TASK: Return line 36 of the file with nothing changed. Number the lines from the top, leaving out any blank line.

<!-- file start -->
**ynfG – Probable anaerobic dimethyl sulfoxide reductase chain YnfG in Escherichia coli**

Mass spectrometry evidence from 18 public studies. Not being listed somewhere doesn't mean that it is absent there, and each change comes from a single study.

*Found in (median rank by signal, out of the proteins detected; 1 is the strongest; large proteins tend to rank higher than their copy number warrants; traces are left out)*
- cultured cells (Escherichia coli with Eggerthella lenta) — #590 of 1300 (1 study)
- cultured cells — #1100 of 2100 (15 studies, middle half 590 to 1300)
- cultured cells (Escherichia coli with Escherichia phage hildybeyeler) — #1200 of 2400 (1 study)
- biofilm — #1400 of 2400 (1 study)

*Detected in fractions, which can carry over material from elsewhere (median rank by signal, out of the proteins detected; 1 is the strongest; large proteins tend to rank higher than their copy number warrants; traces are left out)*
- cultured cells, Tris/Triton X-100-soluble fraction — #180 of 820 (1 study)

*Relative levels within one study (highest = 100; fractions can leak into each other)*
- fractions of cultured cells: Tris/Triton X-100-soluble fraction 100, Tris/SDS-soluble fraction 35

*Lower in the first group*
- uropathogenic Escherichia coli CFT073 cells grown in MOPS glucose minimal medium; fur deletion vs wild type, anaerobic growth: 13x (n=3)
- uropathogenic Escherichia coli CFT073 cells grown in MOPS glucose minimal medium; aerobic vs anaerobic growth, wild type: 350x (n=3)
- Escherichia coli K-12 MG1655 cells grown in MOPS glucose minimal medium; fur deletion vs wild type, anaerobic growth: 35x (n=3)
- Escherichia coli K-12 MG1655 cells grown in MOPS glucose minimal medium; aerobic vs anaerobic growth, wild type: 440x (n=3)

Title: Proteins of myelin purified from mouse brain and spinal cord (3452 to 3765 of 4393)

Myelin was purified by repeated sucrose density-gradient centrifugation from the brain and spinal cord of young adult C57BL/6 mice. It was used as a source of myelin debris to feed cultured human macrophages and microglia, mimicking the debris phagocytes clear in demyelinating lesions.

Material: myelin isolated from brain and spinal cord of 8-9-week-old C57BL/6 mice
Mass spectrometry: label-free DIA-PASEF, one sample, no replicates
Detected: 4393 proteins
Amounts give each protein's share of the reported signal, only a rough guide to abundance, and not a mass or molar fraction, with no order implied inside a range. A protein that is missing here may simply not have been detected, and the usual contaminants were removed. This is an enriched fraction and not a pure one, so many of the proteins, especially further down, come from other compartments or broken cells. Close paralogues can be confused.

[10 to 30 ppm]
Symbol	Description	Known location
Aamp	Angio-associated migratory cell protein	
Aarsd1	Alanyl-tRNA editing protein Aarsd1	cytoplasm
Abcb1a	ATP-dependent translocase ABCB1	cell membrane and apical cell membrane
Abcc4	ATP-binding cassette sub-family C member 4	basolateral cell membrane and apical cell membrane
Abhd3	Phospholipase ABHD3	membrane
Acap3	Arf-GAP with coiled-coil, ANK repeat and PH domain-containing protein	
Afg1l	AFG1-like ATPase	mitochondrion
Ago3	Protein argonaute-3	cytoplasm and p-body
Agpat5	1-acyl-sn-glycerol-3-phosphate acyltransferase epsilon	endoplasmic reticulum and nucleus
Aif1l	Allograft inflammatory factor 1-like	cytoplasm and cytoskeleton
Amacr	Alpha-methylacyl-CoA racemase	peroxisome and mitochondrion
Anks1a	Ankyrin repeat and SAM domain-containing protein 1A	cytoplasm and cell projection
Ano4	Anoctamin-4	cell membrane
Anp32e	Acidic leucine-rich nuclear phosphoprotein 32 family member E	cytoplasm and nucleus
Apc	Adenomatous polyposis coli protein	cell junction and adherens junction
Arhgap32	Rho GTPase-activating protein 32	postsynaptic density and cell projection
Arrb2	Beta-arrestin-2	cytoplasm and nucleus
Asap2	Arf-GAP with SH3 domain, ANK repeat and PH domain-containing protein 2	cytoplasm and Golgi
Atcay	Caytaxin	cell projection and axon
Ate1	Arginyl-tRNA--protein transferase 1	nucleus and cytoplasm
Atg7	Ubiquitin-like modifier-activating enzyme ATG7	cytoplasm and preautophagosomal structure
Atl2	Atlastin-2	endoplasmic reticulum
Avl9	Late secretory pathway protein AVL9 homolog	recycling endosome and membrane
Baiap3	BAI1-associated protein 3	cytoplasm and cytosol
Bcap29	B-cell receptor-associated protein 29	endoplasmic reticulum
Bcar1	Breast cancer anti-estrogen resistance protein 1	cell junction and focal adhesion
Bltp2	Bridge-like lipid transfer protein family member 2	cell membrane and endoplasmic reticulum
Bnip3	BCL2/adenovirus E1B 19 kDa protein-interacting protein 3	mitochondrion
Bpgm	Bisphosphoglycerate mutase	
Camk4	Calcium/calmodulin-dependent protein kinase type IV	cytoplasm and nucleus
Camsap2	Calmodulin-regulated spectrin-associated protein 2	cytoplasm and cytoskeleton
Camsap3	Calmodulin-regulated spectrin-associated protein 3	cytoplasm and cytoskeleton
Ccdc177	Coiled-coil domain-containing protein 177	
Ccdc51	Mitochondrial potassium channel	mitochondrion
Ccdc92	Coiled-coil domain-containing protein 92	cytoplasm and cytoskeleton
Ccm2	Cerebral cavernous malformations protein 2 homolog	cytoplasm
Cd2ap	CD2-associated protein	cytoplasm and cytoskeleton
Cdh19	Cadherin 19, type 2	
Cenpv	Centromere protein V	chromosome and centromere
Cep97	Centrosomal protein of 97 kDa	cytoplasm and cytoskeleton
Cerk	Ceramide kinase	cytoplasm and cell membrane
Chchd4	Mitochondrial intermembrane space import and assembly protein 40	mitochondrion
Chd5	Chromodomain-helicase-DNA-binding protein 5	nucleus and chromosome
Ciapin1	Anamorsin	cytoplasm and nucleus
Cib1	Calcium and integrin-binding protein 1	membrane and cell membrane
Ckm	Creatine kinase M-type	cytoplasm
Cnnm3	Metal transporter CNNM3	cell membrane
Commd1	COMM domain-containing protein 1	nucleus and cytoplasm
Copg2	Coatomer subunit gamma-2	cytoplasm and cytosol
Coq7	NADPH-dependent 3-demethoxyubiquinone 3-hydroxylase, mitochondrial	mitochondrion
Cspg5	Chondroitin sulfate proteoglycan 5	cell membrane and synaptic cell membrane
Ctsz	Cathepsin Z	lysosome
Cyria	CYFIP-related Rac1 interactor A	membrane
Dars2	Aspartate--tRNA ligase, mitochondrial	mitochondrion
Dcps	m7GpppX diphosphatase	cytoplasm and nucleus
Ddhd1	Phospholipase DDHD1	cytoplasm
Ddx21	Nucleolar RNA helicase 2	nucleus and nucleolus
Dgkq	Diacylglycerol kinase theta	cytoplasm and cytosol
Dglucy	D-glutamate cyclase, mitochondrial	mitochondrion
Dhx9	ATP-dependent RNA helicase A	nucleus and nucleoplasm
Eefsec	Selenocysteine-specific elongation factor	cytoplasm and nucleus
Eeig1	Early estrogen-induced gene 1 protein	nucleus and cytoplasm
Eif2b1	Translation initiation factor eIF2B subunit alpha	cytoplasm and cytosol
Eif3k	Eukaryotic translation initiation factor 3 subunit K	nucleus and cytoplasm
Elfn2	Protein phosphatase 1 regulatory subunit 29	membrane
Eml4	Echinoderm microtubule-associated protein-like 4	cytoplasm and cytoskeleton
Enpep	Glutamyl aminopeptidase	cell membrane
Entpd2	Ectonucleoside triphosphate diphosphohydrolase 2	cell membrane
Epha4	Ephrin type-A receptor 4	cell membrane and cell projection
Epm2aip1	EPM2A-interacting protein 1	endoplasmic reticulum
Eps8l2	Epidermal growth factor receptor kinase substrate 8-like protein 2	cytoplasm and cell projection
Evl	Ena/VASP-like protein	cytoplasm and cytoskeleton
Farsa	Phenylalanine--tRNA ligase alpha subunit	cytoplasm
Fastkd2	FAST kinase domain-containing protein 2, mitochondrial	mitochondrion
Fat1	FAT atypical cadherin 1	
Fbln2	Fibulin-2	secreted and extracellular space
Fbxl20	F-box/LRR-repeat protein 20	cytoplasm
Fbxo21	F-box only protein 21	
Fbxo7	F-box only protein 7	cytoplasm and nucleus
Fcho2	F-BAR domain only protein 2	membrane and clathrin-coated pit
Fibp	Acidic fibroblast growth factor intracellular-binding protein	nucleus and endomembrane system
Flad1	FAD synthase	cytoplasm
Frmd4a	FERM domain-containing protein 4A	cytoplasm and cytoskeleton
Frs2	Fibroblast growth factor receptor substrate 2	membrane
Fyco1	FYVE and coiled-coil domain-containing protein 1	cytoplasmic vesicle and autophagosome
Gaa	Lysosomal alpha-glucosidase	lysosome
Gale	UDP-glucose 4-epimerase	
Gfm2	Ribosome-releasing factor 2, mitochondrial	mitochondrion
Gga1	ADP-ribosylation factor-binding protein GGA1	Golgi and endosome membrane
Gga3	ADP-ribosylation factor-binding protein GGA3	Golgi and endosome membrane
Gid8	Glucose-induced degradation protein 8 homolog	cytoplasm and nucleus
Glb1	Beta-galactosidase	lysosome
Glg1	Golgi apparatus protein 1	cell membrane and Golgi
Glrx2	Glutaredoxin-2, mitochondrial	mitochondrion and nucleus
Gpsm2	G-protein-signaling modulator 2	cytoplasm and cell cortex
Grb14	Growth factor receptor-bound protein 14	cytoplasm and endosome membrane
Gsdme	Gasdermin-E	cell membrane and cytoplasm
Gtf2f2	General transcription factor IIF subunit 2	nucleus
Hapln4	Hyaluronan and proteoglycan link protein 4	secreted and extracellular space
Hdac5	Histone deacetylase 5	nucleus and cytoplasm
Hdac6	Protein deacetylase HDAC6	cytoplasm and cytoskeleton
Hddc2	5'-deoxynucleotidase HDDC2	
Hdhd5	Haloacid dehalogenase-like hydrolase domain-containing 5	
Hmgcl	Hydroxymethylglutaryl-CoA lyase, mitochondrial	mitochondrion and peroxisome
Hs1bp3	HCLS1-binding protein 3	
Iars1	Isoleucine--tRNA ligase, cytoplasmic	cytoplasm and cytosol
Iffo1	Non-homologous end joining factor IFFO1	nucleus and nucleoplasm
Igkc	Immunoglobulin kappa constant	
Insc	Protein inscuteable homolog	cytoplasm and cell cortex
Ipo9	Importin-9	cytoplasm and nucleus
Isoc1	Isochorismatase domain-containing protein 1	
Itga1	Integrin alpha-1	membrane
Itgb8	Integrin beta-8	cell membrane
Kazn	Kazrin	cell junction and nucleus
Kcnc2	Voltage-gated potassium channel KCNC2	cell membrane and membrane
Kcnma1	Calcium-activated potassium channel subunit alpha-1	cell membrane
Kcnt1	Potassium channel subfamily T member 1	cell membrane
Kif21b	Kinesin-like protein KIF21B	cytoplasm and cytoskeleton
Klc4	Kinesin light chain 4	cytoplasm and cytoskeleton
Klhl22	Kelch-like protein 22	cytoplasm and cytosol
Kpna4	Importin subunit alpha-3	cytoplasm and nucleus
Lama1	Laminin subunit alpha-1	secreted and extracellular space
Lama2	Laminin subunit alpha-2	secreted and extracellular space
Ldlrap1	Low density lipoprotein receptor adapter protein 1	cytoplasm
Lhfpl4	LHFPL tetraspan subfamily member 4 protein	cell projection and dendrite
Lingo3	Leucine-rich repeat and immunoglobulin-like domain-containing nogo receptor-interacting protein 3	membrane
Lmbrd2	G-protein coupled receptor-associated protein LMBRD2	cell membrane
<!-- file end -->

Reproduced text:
Anks1a	Ankyrin repeat and SAM domain-containing protein 1A	cytoplasm and cell projection